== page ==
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Aine MacAodha ~ Poetry and Lens

Aine MacAodha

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Omagh, North Ireland, Ireland
Writer/poet,avid photographer with a great interest in Celtic Myths, Mysticism, crystal healing, orbs in photography, Chemtrails, the sky above and the beauty in the Irish landscape . I live in Omagh North of Ireland where the Sperrin Mountains are my inspiration in any season. I have three poetry books published titled 'Where the Three Rivers Meet' and 'Guth An Anam ~Voice of The Soul and my latest Published by Lapwing Press Belfast, 'Landscape of self'~ You can find my links at top of my blog.

Wednesday, 27 February 2013

My Review of 'Lagan love' by Peter Murphy

For more on the author see the link below ~

‘Lagan Love’ by 

At 328 pages this Novel by Peter Murphy is an exciting read. The main characters that include Aidan, Sinead, Janice and Gerry, regularly ignite the smoky air in Grogan’s pub situated in the heart of Dublin city, a pub that the locals love, popular among the citys’ avant garde. Set in the 80’s, Grogan’s has many characters that gather to swap mythologies and stories about lenashee or silkie at the harbour or to slag each other in a ‘terms of endearment way’ that could stun the wide eyed newcomers like Canadian artist Janice, who came to Dublin to study history at Trinity, much to the disapproval of her mother.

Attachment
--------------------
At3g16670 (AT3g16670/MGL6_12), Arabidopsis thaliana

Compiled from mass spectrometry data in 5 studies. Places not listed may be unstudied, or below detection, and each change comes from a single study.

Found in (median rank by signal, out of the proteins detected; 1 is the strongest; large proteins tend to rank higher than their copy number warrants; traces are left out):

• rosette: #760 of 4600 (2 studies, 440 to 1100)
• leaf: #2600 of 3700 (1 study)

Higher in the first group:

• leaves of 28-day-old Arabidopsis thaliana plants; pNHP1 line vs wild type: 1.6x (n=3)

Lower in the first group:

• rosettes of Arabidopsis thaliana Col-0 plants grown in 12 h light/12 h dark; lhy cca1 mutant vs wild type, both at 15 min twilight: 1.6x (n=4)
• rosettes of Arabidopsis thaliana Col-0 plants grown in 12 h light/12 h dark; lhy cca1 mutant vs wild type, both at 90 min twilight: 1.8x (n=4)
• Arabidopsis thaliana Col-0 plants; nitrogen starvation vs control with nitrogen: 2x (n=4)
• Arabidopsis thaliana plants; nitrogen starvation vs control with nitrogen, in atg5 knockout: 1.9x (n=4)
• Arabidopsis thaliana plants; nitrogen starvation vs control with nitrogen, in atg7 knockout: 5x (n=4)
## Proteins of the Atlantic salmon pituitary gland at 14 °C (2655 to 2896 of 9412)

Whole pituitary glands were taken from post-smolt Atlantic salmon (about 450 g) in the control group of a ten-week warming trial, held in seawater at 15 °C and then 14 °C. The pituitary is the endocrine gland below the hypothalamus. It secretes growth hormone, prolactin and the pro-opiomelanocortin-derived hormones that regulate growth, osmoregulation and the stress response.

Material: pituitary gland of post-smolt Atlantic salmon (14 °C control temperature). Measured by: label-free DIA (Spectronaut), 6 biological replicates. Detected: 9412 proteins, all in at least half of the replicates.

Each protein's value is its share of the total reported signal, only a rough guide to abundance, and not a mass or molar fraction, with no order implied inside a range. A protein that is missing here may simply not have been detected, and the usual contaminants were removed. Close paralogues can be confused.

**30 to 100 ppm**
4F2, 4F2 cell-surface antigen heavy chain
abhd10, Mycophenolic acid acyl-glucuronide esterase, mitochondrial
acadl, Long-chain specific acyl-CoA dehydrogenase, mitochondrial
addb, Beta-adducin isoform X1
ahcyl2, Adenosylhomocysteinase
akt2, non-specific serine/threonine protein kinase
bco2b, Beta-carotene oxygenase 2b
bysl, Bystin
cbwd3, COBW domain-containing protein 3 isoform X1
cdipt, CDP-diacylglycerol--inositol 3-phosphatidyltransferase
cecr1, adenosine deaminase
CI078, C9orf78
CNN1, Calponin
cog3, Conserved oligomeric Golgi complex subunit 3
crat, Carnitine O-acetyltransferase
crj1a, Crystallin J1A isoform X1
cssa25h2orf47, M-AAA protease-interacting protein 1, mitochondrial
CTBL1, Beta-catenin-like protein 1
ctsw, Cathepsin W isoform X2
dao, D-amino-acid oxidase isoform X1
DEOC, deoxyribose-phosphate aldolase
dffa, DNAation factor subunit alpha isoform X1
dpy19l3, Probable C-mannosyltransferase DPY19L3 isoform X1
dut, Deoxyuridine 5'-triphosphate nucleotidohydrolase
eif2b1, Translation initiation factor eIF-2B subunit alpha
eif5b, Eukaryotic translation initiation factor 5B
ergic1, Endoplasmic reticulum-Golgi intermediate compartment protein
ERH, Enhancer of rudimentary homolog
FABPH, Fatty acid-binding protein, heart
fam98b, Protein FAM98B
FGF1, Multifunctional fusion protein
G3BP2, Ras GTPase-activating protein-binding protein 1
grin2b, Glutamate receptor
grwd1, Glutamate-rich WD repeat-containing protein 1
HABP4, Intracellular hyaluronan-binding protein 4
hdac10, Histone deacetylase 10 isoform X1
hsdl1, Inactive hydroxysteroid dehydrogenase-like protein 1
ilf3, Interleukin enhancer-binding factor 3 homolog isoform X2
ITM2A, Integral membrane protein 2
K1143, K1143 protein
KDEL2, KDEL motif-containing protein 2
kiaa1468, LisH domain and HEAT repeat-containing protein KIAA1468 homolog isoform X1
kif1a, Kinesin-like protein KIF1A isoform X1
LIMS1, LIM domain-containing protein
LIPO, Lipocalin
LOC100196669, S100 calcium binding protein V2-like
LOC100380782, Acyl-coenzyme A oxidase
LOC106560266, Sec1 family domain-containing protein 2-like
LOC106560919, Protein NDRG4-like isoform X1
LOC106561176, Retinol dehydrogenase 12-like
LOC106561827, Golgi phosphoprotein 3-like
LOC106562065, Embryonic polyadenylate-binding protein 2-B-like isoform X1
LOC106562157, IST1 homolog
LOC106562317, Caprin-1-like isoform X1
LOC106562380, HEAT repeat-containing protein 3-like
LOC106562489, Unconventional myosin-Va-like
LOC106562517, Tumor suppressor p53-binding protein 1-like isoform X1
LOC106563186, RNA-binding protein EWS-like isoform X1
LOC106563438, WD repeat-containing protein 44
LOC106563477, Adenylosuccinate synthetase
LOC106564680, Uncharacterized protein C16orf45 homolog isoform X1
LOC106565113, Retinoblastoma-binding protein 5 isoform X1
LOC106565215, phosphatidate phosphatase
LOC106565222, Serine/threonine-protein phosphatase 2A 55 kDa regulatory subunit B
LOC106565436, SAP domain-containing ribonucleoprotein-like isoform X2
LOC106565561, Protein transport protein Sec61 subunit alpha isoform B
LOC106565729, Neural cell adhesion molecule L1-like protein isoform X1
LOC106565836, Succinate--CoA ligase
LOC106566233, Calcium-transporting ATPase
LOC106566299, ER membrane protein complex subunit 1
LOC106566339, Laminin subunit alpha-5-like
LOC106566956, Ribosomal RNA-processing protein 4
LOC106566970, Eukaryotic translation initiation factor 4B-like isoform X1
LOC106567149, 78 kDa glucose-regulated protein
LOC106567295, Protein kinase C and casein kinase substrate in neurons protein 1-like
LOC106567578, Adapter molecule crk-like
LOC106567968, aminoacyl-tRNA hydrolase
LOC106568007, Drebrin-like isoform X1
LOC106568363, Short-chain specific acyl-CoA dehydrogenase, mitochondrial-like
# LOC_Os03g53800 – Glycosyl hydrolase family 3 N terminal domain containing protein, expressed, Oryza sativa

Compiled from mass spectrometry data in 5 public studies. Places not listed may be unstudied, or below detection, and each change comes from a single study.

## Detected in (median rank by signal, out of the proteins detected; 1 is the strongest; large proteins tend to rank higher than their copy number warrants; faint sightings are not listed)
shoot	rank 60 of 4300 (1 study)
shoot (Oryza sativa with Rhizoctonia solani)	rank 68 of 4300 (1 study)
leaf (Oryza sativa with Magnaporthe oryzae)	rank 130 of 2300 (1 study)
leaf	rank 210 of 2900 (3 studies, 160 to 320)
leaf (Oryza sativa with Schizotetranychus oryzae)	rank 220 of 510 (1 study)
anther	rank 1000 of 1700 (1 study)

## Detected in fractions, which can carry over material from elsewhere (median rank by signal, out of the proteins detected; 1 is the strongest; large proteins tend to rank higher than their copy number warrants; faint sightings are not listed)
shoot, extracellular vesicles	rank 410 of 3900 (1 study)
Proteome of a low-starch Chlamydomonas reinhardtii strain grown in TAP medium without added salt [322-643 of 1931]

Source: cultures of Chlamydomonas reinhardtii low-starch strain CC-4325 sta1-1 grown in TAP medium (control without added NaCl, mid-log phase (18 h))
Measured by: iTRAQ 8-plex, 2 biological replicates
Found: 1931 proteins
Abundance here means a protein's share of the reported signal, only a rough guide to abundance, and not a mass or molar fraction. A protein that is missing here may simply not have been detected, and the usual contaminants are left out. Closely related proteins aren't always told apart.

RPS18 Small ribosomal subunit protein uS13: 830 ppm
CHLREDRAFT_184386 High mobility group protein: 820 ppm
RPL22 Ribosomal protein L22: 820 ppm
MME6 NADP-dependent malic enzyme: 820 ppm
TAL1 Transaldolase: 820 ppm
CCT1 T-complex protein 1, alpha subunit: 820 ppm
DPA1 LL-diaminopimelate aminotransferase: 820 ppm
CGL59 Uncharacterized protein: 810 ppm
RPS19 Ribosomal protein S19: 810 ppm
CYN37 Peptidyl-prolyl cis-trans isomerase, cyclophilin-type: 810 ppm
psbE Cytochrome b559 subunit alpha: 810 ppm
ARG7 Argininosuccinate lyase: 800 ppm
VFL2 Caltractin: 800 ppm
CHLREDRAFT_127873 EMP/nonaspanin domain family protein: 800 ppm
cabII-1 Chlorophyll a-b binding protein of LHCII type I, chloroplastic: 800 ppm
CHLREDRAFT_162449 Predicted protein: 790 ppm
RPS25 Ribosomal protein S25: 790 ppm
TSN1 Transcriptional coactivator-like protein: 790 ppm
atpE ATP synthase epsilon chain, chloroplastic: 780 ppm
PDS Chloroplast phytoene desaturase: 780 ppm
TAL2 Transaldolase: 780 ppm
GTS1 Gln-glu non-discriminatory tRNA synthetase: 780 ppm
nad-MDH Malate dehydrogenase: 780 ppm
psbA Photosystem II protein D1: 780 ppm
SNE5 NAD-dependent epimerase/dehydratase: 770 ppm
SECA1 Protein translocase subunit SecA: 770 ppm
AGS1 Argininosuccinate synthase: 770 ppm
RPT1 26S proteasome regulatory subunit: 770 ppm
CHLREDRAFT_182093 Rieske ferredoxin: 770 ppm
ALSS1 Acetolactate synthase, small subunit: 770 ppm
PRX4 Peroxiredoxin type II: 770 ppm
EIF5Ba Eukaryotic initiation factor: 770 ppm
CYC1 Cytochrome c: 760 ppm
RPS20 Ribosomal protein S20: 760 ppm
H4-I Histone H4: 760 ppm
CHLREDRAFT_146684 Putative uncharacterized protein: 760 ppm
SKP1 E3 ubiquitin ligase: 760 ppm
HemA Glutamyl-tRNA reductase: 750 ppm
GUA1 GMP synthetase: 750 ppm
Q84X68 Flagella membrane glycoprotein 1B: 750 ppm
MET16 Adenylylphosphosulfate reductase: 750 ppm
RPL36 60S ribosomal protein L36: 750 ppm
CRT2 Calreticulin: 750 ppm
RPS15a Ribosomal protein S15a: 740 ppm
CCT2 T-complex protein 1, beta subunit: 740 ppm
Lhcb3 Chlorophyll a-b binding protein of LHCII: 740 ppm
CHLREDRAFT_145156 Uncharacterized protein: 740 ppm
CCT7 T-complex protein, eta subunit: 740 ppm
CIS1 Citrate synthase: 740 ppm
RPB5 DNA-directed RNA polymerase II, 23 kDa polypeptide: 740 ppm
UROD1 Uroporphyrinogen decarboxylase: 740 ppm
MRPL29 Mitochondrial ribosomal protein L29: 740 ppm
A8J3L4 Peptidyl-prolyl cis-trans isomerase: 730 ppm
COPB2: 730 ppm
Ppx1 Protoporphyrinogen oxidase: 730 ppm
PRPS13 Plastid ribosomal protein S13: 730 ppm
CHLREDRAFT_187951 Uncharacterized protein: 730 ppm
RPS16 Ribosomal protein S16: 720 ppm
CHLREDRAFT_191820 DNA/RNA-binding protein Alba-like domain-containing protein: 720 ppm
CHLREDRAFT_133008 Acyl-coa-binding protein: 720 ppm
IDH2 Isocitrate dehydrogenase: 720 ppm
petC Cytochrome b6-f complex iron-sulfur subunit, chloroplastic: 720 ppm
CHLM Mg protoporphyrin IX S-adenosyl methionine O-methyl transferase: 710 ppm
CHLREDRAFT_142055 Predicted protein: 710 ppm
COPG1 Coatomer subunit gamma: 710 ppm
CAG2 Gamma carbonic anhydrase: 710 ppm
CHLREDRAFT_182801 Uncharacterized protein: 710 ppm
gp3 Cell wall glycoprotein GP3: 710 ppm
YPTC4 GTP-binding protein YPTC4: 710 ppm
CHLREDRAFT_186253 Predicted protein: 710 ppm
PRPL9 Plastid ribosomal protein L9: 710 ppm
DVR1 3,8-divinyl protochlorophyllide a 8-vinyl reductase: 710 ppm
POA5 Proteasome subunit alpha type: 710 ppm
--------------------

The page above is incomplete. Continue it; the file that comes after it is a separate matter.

Aidan is a northsider Dublin poet who knew about some of the hardships in life but was also very knowledgeable about the literature trail around the city and beyond especially the mythology of the island. He wandered the streets without fear as only a local would. Meeting Canadian Janice was a surprise, born on different sides of life; she a princess to his pauper he reveled in the politics of that divide. She had recognized him from a piece in The Times; he was the next big thing according to his editor Gwen who was also his mysterious muse. He made Janice feel nervous at first but as time went on she felt safe with him strolling along the gritty Dublin streets, every street and building had a history, his old ways warmed her. She thought Aidan was a bit like Chilean poet Pablo Neruda.

Romance had blossomed along with betrayal and intrigue and that was between friends. Many bridges are crossed; fabled and other wise. It’s the kind of novel that leaves one with questions like how far we would go to succeed with our dreams, how far our dreams would drag us before surrendering to them, or casting them aside for a more simple life, but could an artist do that wholeheartedly?

Ireland from the 80 has changed rapidly which the author portrays before and after with great accuracy and wit, this novel is at times dark but over all a good solid read and once I began reading could not put it down. Like the poet Aidan said,

“In Dublin every night is a celebration for having survived another day” love it ~

Aine MacAodha


1 comment:

Kathleen Kelly said...

I loved this book and eagerly await his next one...great review!!